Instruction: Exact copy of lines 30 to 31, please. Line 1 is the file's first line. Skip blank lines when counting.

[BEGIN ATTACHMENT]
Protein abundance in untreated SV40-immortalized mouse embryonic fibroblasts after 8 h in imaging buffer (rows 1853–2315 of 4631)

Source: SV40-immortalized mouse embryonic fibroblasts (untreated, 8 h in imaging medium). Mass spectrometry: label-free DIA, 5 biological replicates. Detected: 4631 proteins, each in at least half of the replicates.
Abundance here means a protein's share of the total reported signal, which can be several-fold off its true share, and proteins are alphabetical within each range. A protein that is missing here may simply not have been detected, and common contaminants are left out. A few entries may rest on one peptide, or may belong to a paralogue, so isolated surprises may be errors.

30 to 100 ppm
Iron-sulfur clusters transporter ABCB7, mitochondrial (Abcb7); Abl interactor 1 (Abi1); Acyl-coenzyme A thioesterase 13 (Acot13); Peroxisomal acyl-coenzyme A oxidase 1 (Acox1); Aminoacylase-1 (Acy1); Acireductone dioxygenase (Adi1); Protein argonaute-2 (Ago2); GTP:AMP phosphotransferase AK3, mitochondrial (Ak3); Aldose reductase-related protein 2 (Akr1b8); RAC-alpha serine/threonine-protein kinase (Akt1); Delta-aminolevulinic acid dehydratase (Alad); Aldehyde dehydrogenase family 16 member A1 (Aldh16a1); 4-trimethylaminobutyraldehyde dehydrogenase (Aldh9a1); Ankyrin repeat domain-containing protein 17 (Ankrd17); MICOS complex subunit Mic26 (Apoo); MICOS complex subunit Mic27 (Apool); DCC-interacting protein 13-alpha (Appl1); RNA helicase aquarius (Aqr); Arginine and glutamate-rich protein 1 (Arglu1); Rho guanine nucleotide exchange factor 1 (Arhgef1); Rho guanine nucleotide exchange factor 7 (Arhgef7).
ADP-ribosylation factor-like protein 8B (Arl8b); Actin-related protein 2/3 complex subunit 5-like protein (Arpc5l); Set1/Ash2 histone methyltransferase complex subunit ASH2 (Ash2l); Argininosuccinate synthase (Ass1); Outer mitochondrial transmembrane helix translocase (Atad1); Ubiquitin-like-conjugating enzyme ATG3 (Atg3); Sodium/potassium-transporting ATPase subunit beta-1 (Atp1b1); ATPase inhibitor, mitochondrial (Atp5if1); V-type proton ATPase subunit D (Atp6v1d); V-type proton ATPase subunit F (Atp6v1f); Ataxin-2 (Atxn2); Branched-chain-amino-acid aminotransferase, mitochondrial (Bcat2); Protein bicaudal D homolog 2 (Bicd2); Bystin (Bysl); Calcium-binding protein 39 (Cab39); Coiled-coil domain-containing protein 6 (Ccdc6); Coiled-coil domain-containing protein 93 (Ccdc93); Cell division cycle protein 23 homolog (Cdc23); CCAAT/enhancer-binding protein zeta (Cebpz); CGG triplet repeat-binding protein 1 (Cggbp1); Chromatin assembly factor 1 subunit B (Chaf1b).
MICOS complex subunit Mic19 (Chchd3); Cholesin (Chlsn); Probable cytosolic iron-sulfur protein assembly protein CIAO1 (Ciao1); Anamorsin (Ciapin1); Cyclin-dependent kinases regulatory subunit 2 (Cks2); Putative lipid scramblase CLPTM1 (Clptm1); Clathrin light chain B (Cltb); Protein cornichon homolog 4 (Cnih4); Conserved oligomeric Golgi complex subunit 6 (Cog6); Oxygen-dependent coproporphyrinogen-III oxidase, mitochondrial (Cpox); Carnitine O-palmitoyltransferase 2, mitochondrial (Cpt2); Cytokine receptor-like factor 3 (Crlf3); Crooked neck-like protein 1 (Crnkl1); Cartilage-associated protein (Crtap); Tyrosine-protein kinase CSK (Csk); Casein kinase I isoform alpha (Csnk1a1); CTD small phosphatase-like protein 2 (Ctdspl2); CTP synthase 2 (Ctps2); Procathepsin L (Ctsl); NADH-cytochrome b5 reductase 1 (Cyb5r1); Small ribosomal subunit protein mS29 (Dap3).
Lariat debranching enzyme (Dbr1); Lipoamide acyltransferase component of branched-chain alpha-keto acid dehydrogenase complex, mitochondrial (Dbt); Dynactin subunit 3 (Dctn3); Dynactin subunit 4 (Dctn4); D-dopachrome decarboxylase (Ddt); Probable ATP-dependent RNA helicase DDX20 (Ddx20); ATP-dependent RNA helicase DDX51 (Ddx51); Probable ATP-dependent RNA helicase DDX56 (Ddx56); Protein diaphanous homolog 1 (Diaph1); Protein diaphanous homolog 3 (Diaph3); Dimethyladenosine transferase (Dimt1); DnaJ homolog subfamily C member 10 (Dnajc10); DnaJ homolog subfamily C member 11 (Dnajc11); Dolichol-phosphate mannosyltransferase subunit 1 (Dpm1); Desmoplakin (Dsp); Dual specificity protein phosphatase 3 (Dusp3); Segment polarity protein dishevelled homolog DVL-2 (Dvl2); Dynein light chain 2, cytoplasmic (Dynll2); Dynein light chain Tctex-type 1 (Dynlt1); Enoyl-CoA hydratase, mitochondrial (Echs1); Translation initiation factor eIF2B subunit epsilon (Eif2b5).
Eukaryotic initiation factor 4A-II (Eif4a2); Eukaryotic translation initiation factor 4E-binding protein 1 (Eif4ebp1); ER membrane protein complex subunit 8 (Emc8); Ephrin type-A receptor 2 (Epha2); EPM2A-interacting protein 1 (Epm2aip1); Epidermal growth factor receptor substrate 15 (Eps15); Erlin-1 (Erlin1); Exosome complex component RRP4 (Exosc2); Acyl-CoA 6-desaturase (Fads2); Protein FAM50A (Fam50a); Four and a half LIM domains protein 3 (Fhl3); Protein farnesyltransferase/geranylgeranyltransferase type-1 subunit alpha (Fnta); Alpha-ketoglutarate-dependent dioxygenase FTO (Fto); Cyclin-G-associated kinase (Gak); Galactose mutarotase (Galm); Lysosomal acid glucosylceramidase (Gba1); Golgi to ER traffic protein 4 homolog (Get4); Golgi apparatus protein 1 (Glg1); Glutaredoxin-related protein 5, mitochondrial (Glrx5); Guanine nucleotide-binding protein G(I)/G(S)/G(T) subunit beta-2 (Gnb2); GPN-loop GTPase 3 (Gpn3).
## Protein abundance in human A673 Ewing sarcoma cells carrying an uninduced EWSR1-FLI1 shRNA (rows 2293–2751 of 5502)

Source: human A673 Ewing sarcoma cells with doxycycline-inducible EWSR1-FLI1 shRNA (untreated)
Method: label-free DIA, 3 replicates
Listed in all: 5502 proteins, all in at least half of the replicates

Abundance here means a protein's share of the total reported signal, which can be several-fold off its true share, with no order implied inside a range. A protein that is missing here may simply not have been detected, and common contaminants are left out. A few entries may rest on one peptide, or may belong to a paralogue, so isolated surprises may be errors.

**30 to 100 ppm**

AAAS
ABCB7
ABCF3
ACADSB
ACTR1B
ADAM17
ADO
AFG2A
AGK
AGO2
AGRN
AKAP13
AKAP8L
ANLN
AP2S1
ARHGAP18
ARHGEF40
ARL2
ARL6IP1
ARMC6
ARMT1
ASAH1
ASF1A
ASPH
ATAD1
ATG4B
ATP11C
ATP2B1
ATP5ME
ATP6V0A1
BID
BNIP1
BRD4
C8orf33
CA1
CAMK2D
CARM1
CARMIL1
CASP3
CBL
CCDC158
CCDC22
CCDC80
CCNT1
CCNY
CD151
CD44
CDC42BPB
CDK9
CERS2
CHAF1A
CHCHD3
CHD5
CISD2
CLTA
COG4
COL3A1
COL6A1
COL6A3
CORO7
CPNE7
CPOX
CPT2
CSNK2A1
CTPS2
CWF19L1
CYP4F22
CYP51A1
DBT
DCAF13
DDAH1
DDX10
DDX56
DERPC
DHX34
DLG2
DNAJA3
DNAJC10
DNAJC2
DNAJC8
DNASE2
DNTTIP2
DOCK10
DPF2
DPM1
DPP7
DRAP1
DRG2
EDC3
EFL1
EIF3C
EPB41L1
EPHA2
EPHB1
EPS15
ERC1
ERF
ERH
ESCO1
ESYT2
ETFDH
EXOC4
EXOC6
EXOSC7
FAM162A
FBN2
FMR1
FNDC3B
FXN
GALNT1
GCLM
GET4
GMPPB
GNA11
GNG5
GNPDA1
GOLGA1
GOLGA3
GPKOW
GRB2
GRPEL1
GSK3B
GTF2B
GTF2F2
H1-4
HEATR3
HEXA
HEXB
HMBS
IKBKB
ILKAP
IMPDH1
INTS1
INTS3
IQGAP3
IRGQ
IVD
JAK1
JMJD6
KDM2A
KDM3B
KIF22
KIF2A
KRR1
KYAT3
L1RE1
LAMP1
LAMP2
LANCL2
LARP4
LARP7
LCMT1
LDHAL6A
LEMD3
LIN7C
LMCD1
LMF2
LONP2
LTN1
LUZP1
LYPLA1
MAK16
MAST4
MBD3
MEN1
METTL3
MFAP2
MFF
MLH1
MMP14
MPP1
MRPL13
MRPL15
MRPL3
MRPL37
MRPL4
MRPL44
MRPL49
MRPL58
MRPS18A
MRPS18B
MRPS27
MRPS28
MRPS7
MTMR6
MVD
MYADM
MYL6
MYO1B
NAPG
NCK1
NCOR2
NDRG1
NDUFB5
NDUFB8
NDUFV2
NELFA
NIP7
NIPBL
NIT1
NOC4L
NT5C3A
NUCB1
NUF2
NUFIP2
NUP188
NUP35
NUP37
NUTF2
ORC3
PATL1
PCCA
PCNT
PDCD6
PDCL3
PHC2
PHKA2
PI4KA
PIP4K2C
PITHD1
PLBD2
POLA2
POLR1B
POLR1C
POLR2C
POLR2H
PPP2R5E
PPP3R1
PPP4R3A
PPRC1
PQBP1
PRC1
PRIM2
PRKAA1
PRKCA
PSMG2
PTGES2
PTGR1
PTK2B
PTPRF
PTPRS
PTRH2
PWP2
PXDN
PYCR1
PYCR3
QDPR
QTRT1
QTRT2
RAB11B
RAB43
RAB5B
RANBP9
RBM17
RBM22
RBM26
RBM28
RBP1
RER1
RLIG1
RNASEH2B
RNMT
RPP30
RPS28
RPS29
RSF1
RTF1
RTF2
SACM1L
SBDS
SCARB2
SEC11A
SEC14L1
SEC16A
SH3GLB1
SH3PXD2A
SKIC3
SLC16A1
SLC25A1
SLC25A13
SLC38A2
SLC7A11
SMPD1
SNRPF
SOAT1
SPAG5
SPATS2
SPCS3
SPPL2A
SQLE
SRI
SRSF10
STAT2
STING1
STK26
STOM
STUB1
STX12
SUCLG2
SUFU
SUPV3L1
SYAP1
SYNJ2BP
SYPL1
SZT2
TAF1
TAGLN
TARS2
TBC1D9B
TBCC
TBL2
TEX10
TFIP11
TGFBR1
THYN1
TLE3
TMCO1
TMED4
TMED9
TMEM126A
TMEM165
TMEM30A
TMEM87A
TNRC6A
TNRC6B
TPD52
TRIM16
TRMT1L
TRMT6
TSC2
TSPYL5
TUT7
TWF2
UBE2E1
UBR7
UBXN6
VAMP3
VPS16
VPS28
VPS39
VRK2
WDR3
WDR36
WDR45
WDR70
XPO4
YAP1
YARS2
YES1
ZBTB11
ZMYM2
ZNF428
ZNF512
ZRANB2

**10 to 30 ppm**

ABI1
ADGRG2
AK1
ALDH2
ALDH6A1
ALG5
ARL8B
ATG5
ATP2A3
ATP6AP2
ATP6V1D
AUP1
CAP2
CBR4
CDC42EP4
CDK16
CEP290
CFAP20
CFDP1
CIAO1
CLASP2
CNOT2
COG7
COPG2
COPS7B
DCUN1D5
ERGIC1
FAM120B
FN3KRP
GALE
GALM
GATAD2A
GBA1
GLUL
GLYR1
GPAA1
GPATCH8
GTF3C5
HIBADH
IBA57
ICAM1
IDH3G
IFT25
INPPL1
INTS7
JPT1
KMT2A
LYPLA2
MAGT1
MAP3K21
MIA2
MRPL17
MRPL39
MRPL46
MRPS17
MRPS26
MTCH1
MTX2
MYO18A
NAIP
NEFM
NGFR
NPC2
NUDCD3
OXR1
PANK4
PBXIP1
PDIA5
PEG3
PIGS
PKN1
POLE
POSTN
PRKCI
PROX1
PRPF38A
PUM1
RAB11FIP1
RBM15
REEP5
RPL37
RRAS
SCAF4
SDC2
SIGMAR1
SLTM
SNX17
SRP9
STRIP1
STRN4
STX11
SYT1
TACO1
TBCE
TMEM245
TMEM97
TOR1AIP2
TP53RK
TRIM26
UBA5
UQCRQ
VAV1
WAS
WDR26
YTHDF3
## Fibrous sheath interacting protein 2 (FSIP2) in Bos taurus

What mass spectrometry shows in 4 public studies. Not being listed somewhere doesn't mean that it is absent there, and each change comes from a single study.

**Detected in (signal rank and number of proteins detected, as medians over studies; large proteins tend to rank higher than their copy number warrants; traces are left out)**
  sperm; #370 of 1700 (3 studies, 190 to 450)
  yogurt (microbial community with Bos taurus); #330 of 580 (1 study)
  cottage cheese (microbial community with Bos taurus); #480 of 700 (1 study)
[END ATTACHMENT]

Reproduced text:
AP2S1
ARHGAP18